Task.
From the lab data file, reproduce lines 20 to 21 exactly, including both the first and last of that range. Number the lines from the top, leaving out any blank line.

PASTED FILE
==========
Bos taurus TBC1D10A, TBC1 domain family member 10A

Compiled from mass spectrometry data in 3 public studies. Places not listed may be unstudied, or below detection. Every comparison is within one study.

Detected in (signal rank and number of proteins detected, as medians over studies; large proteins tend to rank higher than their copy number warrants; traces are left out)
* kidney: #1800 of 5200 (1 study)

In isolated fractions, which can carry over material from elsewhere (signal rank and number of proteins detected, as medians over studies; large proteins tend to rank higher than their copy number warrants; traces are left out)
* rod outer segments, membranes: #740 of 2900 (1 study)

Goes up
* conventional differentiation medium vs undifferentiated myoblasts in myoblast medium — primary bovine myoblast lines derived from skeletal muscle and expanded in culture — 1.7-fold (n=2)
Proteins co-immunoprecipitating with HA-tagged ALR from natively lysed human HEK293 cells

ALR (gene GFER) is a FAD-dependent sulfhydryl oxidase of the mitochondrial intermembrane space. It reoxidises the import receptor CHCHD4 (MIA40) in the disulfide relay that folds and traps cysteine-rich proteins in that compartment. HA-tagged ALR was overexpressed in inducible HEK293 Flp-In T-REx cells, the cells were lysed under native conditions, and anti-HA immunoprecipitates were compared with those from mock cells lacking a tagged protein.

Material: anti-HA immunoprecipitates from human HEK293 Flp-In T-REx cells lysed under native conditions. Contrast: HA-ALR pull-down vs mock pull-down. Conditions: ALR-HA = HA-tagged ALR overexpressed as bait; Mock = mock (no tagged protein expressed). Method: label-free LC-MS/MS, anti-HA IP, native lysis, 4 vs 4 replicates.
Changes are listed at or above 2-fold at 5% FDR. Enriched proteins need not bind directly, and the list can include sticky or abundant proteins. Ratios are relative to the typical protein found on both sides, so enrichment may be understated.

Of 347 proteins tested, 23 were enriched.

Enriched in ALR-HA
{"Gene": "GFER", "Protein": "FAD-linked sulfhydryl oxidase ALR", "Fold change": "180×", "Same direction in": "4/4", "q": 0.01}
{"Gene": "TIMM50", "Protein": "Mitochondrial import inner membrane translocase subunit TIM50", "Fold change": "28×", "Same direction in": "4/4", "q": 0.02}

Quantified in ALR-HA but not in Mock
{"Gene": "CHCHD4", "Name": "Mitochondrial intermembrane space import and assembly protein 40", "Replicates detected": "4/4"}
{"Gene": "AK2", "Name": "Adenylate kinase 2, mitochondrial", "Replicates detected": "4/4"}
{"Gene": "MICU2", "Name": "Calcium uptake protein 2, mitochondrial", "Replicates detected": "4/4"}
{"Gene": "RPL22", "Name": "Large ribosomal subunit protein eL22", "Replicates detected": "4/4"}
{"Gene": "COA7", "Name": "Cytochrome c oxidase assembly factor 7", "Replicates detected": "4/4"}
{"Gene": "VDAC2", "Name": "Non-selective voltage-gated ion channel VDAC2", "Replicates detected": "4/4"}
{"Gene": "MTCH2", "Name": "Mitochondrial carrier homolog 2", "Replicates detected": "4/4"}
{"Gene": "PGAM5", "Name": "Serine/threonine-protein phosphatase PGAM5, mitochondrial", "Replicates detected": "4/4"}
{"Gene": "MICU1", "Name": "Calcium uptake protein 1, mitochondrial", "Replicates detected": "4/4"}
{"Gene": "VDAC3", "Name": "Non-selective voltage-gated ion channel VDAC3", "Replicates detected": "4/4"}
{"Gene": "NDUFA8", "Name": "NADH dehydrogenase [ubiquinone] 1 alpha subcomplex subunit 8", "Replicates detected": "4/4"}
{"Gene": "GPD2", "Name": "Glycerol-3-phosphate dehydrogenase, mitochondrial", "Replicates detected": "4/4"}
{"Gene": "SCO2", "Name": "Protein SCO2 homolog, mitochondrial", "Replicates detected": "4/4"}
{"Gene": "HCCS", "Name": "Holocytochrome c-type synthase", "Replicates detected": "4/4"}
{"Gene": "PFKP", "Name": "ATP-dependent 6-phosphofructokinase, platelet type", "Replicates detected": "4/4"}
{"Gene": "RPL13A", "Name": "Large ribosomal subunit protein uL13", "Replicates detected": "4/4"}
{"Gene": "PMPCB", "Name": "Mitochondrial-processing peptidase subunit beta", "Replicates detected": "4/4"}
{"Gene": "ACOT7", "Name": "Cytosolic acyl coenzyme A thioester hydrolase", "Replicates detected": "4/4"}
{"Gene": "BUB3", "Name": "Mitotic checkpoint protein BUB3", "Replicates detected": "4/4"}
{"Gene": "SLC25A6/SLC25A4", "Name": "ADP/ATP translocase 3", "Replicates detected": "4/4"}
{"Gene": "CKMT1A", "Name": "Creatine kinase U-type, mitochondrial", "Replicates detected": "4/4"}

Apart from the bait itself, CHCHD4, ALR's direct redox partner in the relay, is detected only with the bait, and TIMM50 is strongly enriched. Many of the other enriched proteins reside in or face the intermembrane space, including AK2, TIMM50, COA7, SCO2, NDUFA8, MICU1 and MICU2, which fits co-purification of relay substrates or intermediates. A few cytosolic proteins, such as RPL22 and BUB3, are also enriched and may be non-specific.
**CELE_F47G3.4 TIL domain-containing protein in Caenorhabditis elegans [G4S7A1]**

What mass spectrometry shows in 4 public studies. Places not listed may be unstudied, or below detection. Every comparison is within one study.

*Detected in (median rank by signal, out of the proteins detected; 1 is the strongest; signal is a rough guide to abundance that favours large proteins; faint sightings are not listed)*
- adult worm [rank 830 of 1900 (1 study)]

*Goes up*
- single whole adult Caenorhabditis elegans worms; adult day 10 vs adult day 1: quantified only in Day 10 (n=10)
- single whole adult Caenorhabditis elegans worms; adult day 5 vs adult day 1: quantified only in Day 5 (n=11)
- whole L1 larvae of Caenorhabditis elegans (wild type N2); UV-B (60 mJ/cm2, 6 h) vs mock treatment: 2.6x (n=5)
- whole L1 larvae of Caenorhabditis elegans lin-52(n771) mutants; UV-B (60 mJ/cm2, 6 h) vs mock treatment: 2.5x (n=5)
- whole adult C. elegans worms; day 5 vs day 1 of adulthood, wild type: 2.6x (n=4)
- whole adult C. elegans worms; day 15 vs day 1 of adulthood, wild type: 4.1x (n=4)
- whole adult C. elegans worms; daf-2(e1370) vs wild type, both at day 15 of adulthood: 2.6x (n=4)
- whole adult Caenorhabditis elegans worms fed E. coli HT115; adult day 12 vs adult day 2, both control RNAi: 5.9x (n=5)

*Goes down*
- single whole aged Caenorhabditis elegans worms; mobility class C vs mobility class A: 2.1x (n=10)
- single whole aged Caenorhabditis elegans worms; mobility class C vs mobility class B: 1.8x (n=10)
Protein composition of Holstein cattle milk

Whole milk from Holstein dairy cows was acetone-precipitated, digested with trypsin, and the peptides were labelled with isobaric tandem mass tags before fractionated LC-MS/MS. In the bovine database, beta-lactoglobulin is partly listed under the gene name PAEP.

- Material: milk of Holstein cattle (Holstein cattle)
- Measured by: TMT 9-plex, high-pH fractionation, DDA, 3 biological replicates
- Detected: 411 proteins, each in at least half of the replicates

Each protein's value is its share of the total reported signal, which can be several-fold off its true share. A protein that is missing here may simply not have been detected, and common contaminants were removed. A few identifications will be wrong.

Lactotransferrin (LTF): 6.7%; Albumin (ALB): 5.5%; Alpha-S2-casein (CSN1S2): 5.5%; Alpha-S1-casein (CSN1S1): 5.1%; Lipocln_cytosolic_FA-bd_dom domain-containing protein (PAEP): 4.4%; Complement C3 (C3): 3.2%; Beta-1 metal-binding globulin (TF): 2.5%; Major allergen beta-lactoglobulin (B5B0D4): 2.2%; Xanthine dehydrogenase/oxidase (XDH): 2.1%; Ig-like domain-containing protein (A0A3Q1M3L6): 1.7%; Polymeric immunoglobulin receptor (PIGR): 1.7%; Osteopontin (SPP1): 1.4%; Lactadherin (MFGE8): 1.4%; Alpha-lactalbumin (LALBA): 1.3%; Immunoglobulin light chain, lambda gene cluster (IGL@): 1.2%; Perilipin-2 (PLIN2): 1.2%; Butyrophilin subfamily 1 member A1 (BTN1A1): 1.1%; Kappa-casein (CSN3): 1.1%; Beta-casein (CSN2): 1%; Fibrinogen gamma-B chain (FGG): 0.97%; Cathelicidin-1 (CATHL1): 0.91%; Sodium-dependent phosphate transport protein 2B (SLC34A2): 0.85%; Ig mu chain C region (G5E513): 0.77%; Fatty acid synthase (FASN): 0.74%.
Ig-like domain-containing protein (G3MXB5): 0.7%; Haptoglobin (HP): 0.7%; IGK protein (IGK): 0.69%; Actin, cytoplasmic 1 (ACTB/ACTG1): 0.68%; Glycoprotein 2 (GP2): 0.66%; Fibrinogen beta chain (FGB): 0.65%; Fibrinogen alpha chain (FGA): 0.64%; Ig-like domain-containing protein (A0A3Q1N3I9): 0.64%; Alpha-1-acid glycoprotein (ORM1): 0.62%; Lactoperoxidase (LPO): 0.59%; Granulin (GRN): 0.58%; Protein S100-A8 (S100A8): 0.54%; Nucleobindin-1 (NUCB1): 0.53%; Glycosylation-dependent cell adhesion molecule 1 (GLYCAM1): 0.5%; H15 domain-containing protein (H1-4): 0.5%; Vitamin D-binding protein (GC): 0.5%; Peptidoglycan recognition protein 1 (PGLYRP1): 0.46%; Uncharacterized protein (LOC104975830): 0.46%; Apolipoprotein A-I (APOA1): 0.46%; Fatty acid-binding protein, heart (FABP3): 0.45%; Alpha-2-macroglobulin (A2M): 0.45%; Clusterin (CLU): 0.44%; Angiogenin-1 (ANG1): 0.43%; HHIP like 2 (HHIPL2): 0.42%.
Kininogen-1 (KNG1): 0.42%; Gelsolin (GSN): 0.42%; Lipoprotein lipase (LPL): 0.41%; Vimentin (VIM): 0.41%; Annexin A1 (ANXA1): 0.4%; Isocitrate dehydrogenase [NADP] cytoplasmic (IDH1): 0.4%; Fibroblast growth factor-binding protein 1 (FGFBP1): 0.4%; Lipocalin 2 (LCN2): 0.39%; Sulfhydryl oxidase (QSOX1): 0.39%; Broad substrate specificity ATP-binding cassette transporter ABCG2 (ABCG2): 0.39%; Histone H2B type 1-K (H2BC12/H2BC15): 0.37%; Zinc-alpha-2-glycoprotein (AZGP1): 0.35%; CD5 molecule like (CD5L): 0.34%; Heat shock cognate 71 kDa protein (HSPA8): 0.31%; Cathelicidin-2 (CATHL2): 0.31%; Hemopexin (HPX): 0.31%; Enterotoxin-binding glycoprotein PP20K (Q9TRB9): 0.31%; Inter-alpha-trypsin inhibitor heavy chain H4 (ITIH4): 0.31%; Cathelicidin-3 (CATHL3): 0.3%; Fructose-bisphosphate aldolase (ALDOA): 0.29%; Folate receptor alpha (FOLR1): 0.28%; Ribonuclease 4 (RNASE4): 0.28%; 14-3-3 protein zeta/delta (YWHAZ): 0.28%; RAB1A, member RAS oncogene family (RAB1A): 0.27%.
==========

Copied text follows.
{"Gene": "MICU2", "Name": "Calcium uptake protein 2, mitochondrial", "Replicates detected": "4/4"}
{"Gene": "RPL22", "Name": "Large ribosomal subunit protein eL22", "Replicates detected": "4/4"}